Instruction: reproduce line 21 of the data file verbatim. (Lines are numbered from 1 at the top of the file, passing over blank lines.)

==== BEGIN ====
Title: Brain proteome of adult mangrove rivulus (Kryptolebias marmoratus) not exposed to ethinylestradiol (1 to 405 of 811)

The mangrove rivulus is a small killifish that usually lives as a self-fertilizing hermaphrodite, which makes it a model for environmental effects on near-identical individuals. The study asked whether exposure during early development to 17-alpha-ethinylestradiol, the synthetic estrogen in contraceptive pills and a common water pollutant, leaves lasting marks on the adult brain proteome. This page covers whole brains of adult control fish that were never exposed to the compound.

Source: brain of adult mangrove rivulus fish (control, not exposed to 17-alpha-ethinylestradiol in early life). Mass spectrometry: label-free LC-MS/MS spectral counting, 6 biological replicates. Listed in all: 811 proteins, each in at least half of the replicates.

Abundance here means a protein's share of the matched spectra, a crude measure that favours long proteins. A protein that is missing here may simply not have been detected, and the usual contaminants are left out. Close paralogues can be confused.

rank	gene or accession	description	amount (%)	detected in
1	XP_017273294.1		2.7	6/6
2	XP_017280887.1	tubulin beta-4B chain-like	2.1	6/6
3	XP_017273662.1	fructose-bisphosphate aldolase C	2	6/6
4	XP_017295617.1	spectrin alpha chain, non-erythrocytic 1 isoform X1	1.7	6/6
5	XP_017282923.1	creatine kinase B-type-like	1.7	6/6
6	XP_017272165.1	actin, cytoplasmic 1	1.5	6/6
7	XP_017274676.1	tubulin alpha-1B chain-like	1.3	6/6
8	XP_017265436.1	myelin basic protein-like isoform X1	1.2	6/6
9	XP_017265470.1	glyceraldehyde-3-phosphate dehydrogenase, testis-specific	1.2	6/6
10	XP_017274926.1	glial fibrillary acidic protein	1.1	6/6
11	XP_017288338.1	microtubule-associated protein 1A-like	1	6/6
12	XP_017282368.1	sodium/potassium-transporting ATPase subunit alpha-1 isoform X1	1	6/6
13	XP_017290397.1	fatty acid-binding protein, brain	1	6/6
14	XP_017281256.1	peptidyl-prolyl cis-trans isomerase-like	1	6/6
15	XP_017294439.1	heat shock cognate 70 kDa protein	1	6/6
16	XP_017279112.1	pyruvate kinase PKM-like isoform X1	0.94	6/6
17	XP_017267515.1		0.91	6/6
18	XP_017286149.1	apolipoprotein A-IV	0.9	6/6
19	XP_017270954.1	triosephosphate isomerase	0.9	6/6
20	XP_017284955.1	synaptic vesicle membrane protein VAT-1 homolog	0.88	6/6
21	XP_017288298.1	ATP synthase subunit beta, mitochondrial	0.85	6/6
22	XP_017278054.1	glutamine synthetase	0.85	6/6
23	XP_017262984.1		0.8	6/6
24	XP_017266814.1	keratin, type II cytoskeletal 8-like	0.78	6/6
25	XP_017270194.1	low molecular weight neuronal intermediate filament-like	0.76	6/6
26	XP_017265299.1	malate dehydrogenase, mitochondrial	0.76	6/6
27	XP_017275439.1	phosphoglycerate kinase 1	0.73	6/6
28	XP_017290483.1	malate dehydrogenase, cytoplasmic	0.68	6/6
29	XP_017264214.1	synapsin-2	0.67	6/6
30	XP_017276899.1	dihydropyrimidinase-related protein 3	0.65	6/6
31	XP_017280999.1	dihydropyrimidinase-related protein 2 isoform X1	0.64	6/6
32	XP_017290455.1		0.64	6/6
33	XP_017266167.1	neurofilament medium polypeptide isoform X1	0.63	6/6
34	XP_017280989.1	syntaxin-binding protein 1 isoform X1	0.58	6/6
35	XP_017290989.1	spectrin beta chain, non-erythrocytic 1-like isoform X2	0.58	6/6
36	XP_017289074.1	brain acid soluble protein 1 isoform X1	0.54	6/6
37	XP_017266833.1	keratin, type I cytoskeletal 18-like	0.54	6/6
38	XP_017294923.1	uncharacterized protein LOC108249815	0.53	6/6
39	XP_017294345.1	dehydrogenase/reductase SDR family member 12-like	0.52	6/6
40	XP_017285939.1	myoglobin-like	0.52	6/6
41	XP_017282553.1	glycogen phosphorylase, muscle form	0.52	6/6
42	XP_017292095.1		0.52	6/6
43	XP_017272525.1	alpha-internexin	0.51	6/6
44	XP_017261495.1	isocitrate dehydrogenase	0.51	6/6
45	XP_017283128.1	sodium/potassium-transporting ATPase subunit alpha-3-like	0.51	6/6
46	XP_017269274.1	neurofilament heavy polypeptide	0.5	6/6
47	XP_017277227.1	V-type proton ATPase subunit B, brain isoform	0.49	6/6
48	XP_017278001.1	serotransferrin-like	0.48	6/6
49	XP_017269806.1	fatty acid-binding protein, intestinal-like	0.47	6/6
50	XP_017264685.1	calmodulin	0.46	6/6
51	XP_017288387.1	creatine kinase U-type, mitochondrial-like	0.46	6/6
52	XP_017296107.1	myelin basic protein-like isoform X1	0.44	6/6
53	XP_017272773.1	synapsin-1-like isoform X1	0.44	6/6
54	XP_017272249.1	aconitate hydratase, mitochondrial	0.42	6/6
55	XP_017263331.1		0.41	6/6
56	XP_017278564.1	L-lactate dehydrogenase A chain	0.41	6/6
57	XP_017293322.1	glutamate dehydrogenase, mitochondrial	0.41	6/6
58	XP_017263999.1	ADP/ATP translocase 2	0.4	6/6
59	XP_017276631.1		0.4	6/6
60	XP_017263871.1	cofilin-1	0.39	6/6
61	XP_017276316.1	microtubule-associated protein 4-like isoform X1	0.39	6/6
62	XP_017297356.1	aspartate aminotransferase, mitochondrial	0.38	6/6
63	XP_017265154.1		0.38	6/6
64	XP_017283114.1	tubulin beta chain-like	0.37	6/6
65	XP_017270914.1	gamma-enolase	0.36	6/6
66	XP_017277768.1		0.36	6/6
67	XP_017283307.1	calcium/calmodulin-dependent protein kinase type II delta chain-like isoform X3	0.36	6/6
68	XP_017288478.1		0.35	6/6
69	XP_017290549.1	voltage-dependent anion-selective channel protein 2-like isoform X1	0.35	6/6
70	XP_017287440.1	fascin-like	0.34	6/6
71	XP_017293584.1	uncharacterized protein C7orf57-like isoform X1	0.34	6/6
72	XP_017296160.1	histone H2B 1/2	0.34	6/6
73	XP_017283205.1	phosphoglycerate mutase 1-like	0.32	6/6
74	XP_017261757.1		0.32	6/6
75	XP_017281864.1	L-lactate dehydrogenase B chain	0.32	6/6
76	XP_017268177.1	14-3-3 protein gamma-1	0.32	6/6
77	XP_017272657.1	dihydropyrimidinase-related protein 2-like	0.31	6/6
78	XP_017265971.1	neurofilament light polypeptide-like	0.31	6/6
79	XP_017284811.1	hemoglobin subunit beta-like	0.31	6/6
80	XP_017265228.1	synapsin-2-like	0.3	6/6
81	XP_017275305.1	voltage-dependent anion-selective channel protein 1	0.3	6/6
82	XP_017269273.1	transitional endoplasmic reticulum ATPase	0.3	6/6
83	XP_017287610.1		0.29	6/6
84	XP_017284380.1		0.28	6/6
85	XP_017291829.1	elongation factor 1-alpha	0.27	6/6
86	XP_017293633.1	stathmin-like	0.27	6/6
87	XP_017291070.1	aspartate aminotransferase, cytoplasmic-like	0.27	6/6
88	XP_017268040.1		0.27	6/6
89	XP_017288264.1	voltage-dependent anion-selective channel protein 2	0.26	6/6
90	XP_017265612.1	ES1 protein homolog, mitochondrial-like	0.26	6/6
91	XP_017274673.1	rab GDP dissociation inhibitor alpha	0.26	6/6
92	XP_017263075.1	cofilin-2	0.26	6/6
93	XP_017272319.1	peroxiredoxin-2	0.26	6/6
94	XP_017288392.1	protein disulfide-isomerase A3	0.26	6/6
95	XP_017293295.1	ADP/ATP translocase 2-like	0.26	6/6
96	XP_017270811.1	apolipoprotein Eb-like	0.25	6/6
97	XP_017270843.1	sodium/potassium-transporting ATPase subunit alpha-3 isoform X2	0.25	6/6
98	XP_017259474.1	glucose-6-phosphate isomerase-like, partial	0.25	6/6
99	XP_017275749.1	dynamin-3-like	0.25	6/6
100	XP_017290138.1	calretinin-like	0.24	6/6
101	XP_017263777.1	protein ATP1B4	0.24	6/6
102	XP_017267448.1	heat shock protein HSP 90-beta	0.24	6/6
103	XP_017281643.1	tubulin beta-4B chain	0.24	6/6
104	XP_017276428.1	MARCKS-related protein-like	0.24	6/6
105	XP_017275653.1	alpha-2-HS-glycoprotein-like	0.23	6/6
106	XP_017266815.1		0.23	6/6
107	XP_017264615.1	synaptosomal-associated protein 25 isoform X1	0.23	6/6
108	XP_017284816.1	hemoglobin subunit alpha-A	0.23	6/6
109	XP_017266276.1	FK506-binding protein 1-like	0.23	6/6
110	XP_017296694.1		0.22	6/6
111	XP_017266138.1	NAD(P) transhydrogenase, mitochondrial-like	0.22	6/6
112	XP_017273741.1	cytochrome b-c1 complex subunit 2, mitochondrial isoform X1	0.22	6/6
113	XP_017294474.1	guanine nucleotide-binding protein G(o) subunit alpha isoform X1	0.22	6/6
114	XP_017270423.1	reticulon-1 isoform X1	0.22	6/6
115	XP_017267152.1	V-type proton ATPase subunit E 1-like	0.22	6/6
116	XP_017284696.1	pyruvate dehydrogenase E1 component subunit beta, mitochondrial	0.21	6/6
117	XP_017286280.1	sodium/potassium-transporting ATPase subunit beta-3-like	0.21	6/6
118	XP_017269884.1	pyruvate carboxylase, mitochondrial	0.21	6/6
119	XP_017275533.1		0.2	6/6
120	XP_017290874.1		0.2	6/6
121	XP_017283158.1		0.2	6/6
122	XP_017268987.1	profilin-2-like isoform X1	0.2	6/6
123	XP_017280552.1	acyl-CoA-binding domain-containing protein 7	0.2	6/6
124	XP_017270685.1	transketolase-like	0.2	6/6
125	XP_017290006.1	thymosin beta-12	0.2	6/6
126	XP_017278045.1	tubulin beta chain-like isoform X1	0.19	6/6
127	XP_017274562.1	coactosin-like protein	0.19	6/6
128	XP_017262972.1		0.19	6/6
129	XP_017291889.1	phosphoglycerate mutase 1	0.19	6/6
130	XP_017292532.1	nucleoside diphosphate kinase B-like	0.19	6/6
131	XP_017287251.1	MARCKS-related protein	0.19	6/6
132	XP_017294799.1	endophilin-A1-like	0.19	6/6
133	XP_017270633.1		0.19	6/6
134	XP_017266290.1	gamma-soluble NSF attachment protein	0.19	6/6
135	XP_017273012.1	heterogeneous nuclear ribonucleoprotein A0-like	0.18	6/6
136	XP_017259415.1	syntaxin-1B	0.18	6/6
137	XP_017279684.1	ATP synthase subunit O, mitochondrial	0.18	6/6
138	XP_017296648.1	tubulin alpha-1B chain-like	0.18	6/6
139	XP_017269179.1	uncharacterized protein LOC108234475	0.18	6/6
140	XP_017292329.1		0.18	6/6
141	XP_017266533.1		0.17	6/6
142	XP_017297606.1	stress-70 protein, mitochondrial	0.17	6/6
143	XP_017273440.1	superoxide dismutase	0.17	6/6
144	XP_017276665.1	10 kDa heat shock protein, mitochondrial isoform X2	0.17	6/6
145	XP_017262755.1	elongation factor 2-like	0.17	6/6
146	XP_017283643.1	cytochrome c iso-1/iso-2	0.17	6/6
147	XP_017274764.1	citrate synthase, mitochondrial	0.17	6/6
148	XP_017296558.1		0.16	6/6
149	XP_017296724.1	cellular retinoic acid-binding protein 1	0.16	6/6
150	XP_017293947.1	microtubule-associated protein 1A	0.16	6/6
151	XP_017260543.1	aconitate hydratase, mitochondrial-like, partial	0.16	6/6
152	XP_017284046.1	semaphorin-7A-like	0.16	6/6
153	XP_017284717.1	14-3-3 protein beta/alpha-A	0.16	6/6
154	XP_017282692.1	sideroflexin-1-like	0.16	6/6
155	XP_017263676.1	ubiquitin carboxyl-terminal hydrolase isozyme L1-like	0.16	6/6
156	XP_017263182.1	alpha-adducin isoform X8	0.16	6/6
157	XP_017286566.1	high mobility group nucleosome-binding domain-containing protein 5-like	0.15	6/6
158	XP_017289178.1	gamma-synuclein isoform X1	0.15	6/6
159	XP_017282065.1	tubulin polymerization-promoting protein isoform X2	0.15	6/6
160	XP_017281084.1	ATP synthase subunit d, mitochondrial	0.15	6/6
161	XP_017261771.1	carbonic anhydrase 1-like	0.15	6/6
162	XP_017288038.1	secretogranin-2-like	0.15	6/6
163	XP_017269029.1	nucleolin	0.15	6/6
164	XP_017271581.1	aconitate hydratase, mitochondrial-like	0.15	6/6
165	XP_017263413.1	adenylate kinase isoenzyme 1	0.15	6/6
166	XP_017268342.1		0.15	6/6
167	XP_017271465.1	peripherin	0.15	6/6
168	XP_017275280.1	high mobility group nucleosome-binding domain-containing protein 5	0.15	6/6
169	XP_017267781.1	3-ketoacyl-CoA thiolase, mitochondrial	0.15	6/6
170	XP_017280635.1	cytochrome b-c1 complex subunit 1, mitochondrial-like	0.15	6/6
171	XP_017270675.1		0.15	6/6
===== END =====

16	XP_017279112.1	pyruvate kinase PKM-like isoform X1	0.94	6/6